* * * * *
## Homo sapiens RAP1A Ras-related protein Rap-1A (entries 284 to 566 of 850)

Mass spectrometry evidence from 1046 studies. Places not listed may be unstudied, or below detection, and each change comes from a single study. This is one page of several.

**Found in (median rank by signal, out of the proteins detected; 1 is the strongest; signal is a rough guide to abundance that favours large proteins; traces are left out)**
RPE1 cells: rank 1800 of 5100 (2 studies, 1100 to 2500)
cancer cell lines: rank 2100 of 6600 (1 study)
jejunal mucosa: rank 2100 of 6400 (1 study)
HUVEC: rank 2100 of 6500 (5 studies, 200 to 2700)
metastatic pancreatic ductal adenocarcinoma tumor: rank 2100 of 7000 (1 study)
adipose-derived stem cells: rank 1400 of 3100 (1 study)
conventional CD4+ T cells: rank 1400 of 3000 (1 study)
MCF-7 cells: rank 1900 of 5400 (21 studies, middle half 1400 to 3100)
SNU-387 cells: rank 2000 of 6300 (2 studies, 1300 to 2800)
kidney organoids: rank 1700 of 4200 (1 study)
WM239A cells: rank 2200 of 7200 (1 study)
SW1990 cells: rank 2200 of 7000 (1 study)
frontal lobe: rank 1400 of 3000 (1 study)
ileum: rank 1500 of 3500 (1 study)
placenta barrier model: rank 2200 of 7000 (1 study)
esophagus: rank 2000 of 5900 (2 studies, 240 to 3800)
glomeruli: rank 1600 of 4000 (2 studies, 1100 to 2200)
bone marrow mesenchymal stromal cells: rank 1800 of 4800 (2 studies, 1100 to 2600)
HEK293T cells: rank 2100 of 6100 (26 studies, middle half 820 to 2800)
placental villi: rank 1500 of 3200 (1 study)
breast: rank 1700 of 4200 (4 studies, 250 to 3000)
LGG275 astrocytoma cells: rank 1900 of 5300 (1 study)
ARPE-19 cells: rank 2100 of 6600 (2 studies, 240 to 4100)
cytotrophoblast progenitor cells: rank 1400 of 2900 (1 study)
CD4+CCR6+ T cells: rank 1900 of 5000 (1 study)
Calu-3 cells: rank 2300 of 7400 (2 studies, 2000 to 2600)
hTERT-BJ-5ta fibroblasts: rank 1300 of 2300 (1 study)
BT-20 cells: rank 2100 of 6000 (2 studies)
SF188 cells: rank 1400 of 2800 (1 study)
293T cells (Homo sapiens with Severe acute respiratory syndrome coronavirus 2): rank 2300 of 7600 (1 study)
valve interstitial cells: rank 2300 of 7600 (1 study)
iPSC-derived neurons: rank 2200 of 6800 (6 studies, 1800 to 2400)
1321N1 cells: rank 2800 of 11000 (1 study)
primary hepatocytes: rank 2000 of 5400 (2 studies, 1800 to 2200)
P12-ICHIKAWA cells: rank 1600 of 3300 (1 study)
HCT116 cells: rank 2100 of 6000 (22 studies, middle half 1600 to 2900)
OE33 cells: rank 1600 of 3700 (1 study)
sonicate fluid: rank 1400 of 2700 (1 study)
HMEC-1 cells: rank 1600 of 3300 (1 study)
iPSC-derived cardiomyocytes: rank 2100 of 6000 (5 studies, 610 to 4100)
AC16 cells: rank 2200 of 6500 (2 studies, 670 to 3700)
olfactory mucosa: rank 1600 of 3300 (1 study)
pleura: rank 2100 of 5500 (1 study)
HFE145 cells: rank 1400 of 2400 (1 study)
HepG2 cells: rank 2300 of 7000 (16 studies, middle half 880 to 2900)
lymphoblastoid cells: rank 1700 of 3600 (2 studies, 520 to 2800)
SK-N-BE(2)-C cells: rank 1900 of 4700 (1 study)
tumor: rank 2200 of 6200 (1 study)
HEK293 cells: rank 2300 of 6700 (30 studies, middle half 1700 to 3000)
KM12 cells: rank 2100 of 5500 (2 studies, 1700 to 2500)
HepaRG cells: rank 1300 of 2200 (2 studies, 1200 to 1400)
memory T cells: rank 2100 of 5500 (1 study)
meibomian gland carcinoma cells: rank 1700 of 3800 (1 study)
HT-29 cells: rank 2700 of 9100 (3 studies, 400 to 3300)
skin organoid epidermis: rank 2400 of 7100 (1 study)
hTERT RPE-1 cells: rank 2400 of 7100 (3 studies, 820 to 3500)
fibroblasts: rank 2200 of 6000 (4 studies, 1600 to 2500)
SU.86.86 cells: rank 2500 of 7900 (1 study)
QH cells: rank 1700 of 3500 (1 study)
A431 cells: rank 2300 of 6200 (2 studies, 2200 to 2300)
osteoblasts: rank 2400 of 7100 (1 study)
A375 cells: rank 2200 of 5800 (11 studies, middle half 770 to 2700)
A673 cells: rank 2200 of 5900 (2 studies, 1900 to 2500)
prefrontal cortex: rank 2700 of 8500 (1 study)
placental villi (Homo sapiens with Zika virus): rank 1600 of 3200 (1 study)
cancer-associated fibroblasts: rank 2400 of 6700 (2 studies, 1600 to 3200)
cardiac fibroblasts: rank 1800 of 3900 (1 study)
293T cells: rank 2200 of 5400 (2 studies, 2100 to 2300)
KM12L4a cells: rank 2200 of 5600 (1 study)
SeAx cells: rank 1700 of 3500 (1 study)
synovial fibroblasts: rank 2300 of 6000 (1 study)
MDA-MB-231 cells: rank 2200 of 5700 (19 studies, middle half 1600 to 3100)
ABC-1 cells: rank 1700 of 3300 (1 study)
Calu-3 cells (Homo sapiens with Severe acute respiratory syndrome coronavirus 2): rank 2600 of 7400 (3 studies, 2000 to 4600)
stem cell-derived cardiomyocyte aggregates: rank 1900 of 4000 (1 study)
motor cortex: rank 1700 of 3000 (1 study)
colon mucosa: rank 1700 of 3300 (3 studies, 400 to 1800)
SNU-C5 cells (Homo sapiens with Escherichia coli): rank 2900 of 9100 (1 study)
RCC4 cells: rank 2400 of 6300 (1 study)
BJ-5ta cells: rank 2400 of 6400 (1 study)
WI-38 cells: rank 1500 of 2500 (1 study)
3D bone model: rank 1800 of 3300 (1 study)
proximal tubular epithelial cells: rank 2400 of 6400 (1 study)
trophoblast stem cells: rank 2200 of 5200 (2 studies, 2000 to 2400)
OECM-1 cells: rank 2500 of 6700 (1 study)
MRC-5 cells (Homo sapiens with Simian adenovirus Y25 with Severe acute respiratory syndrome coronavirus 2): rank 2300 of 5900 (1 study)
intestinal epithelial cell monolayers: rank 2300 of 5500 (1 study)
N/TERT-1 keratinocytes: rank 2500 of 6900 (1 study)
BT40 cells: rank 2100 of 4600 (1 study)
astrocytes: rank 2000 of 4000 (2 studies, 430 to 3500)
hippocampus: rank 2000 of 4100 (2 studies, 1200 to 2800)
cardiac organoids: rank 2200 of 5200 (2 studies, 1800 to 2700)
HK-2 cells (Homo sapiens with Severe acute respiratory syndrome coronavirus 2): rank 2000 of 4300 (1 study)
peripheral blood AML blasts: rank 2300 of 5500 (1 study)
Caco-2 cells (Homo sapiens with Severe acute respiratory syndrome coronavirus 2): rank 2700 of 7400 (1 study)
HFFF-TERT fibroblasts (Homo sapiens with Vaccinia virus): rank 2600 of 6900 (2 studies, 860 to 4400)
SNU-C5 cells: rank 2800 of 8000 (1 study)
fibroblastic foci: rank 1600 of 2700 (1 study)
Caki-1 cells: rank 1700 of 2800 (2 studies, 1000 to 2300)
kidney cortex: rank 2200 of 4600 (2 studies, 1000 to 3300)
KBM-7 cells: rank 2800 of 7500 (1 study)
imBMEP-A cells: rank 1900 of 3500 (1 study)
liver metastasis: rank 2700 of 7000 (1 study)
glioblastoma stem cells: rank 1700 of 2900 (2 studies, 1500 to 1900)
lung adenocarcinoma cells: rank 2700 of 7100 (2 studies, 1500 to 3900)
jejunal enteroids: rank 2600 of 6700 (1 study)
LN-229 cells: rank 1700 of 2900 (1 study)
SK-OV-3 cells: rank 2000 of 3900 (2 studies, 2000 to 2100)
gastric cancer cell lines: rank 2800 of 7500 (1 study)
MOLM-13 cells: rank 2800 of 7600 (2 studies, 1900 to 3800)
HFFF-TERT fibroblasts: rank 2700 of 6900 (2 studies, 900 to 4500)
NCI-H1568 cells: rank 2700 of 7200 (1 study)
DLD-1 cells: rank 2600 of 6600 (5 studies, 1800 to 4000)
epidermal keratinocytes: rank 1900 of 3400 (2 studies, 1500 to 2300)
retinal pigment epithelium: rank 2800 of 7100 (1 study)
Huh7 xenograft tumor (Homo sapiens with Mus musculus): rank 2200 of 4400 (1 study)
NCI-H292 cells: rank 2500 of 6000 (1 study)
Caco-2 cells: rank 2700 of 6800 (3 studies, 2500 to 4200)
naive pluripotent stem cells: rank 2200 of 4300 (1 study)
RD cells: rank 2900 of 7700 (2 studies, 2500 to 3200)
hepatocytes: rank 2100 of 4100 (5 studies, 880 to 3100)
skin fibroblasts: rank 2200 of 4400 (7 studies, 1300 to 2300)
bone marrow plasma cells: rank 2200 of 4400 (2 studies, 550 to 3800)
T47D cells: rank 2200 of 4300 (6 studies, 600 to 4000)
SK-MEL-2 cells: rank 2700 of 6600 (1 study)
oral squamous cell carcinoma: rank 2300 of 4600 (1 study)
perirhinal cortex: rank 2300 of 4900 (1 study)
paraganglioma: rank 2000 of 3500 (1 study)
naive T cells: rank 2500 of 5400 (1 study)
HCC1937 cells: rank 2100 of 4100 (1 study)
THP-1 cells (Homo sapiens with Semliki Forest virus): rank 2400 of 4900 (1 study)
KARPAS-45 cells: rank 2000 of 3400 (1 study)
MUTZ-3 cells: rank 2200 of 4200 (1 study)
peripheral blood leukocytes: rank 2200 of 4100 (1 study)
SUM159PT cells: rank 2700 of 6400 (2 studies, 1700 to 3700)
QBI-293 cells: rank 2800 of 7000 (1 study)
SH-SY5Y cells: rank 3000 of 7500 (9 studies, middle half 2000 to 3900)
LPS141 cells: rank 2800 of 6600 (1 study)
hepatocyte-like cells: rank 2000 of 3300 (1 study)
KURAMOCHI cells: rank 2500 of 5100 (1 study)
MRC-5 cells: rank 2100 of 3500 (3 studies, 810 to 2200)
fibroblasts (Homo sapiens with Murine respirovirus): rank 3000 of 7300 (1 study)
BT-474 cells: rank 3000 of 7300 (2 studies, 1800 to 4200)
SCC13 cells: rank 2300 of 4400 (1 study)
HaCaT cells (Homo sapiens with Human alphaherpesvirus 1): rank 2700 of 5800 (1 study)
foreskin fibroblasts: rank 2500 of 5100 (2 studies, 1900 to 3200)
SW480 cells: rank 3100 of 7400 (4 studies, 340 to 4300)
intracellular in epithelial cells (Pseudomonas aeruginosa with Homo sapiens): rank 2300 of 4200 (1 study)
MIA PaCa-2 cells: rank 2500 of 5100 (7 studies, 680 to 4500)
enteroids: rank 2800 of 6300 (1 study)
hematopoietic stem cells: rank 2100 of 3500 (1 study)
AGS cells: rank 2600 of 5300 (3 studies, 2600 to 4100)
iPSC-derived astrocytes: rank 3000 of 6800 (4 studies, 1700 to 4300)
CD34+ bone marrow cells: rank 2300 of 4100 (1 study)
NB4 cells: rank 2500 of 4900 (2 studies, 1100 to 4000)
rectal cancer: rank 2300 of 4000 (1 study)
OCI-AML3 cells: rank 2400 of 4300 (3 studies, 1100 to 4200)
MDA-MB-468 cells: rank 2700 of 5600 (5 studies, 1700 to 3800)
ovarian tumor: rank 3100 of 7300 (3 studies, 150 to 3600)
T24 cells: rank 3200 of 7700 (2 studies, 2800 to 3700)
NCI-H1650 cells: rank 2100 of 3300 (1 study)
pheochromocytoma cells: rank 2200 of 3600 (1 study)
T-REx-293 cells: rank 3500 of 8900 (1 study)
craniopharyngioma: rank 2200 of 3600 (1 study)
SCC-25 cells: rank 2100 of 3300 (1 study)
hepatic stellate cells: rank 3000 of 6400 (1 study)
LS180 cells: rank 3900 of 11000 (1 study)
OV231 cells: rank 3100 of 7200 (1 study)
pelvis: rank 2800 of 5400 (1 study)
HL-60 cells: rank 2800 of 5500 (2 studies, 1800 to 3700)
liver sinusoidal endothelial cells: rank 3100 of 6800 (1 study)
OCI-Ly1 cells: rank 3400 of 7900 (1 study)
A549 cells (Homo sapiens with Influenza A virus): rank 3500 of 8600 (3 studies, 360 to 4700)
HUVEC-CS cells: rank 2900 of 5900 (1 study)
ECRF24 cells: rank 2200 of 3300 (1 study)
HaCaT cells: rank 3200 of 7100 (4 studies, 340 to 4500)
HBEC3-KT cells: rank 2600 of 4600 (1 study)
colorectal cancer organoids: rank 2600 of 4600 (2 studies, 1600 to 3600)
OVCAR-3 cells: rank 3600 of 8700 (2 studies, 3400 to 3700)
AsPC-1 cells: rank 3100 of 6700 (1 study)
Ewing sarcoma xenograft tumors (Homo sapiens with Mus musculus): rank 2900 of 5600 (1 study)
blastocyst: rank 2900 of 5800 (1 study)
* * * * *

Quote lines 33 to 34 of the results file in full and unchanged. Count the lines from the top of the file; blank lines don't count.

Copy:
293T cells (Homo sapiens with Severe acute respiratory syndrome coronavirus 2): rank 2300 of 7600 (1 study)
valve interstitial cells: rank 2300 of 7600 (1 study)